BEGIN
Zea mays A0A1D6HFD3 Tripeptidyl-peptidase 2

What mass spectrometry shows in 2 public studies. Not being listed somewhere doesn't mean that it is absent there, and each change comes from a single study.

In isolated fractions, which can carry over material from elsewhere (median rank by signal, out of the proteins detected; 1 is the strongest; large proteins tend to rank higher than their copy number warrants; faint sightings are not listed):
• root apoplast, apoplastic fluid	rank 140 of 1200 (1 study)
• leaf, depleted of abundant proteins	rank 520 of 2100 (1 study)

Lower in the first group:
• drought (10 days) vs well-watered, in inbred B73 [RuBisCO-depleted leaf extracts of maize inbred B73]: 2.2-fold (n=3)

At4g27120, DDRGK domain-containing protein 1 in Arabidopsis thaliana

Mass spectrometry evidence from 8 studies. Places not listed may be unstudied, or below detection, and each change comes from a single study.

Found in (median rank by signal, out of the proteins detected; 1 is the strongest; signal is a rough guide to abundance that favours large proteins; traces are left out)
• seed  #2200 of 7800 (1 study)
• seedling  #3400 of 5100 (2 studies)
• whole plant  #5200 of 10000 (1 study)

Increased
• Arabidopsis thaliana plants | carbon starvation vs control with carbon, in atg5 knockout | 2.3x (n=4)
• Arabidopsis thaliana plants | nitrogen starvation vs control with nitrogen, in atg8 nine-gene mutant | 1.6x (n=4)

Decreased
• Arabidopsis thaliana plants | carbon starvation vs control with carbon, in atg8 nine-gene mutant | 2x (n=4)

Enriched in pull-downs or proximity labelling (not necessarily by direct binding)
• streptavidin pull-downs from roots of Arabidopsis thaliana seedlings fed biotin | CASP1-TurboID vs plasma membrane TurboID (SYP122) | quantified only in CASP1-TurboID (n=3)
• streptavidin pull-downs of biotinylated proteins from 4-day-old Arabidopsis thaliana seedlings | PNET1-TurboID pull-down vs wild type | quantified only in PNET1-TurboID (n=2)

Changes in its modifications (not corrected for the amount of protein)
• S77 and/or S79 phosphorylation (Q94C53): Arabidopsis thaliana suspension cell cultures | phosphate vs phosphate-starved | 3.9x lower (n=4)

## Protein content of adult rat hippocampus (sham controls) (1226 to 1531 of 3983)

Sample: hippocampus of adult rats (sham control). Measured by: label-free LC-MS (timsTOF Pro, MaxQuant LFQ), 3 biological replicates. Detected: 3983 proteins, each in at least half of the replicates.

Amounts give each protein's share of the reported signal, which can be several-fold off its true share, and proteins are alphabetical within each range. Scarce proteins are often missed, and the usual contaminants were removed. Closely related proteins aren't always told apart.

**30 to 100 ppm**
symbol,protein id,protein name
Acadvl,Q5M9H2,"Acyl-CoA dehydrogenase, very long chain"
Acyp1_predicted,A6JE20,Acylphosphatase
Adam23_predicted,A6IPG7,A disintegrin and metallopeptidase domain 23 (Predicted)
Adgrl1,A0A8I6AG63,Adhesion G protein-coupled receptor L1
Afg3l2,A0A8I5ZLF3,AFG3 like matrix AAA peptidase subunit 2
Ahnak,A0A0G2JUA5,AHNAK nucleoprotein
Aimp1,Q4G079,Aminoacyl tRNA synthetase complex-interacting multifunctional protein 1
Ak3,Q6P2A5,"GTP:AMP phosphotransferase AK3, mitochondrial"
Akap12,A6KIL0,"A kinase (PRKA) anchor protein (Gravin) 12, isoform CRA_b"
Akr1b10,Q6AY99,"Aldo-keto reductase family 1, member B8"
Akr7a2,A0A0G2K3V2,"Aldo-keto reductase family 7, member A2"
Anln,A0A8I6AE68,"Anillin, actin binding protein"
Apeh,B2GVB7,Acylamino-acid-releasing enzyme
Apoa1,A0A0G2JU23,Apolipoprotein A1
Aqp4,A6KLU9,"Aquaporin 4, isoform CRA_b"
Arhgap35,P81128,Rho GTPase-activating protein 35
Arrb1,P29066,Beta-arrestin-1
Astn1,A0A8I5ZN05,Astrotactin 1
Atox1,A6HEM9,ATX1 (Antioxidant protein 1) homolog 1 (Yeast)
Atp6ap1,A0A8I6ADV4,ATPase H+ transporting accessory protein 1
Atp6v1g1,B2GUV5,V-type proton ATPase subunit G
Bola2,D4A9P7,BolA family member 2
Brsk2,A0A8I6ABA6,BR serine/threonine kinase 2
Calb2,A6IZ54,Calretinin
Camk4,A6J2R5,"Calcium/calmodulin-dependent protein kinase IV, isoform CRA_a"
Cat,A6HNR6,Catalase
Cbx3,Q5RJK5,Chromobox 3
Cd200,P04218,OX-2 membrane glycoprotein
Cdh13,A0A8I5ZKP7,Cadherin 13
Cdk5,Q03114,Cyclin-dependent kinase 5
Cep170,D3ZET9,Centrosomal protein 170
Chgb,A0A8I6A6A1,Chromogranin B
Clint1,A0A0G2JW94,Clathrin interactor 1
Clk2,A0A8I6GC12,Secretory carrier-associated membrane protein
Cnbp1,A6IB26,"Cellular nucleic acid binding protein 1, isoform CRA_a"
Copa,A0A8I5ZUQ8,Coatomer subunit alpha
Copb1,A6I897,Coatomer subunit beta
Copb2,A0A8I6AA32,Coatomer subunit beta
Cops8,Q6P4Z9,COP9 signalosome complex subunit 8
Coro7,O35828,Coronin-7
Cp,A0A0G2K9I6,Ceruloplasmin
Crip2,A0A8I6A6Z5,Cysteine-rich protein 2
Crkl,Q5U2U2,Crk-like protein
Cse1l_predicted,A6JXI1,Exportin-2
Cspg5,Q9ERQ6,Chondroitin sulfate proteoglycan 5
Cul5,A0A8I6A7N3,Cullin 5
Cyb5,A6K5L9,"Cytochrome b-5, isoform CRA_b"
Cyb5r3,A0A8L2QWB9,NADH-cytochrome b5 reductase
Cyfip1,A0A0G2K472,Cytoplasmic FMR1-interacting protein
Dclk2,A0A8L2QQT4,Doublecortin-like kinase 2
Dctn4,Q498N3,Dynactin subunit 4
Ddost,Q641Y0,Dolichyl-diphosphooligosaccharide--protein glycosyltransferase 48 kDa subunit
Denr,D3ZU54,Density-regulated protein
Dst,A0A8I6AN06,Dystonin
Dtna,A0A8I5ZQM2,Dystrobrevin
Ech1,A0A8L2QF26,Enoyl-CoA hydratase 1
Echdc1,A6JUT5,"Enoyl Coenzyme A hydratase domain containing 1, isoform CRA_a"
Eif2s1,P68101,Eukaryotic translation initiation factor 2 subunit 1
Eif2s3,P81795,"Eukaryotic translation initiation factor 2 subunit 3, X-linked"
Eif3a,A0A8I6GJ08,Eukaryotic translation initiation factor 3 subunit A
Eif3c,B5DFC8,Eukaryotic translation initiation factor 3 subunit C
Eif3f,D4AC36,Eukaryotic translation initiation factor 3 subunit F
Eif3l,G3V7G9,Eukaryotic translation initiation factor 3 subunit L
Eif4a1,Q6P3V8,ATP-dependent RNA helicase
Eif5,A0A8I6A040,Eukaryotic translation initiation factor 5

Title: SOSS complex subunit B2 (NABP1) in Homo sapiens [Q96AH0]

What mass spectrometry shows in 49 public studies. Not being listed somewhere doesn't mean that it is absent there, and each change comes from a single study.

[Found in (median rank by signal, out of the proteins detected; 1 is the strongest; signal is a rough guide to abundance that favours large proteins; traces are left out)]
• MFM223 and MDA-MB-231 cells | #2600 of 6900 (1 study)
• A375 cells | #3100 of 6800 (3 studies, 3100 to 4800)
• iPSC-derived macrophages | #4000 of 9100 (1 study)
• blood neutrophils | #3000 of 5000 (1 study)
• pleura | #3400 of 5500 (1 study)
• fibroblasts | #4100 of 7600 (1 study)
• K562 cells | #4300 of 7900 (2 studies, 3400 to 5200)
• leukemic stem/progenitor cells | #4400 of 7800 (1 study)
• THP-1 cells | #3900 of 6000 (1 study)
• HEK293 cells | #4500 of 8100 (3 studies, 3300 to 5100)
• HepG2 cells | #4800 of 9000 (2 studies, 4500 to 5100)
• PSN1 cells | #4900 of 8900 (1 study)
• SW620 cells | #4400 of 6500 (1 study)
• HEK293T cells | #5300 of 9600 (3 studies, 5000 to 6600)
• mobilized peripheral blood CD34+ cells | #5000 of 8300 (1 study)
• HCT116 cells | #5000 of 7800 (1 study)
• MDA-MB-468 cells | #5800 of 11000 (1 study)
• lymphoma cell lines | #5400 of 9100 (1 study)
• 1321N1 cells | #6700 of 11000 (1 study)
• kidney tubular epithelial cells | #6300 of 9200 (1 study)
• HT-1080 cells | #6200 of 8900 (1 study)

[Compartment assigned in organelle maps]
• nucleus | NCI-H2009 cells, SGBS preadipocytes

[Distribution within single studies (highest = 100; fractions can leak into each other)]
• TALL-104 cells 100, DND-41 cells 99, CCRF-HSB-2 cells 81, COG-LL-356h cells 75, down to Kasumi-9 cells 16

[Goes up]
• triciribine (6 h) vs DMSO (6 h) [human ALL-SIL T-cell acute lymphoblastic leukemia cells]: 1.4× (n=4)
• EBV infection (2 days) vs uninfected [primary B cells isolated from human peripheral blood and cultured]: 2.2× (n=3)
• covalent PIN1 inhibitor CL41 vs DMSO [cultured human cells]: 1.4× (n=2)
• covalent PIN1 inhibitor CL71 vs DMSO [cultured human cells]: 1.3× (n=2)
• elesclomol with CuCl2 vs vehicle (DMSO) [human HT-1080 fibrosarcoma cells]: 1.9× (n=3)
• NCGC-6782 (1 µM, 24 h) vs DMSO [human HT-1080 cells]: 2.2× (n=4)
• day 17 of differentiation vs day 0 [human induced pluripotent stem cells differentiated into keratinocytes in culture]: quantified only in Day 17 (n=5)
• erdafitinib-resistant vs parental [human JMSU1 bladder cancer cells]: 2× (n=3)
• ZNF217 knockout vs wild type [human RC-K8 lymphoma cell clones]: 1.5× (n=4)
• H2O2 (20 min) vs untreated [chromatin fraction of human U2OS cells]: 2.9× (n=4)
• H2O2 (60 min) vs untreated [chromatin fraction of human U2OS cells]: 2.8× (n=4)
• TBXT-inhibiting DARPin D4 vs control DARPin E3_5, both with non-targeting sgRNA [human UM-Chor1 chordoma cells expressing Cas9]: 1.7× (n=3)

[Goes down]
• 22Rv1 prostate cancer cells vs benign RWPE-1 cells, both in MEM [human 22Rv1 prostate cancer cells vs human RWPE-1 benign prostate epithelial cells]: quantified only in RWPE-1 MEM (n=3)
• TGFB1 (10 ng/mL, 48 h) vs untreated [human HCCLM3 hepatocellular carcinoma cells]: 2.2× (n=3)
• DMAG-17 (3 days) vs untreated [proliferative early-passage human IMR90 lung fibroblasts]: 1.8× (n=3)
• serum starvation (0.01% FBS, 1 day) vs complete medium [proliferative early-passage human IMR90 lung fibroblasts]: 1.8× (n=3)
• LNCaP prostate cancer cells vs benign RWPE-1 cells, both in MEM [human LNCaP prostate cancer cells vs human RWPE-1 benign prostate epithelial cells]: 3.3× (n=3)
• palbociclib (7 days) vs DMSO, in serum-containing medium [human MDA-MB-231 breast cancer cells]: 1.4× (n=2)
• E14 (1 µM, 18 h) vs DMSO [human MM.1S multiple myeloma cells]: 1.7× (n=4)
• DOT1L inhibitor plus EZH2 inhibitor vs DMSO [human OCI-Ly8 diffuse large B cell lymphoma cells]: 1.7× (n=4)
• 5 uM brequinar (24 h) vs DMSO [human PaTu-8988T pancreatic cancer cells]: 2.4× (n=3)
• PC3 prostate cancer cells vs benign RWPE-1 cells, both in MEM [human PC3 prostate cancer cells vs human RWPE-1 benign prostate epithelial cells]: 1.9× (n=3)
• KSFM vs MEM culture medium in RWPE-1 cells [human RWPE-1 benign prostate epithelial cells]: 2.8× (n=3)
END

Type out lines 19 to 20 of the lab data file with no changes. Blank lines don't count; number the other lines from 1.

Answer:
Enriched in pull-downs or proximity labelling (not necessarily by direct binding)
• streptavidin pull-downs from roots of Arabidopsis thaliana seedlings fed biotin | CASP1-TurboID vs plasma membrane TurboID (SYP122) | quantified only in CASP1-TurboID (n=3)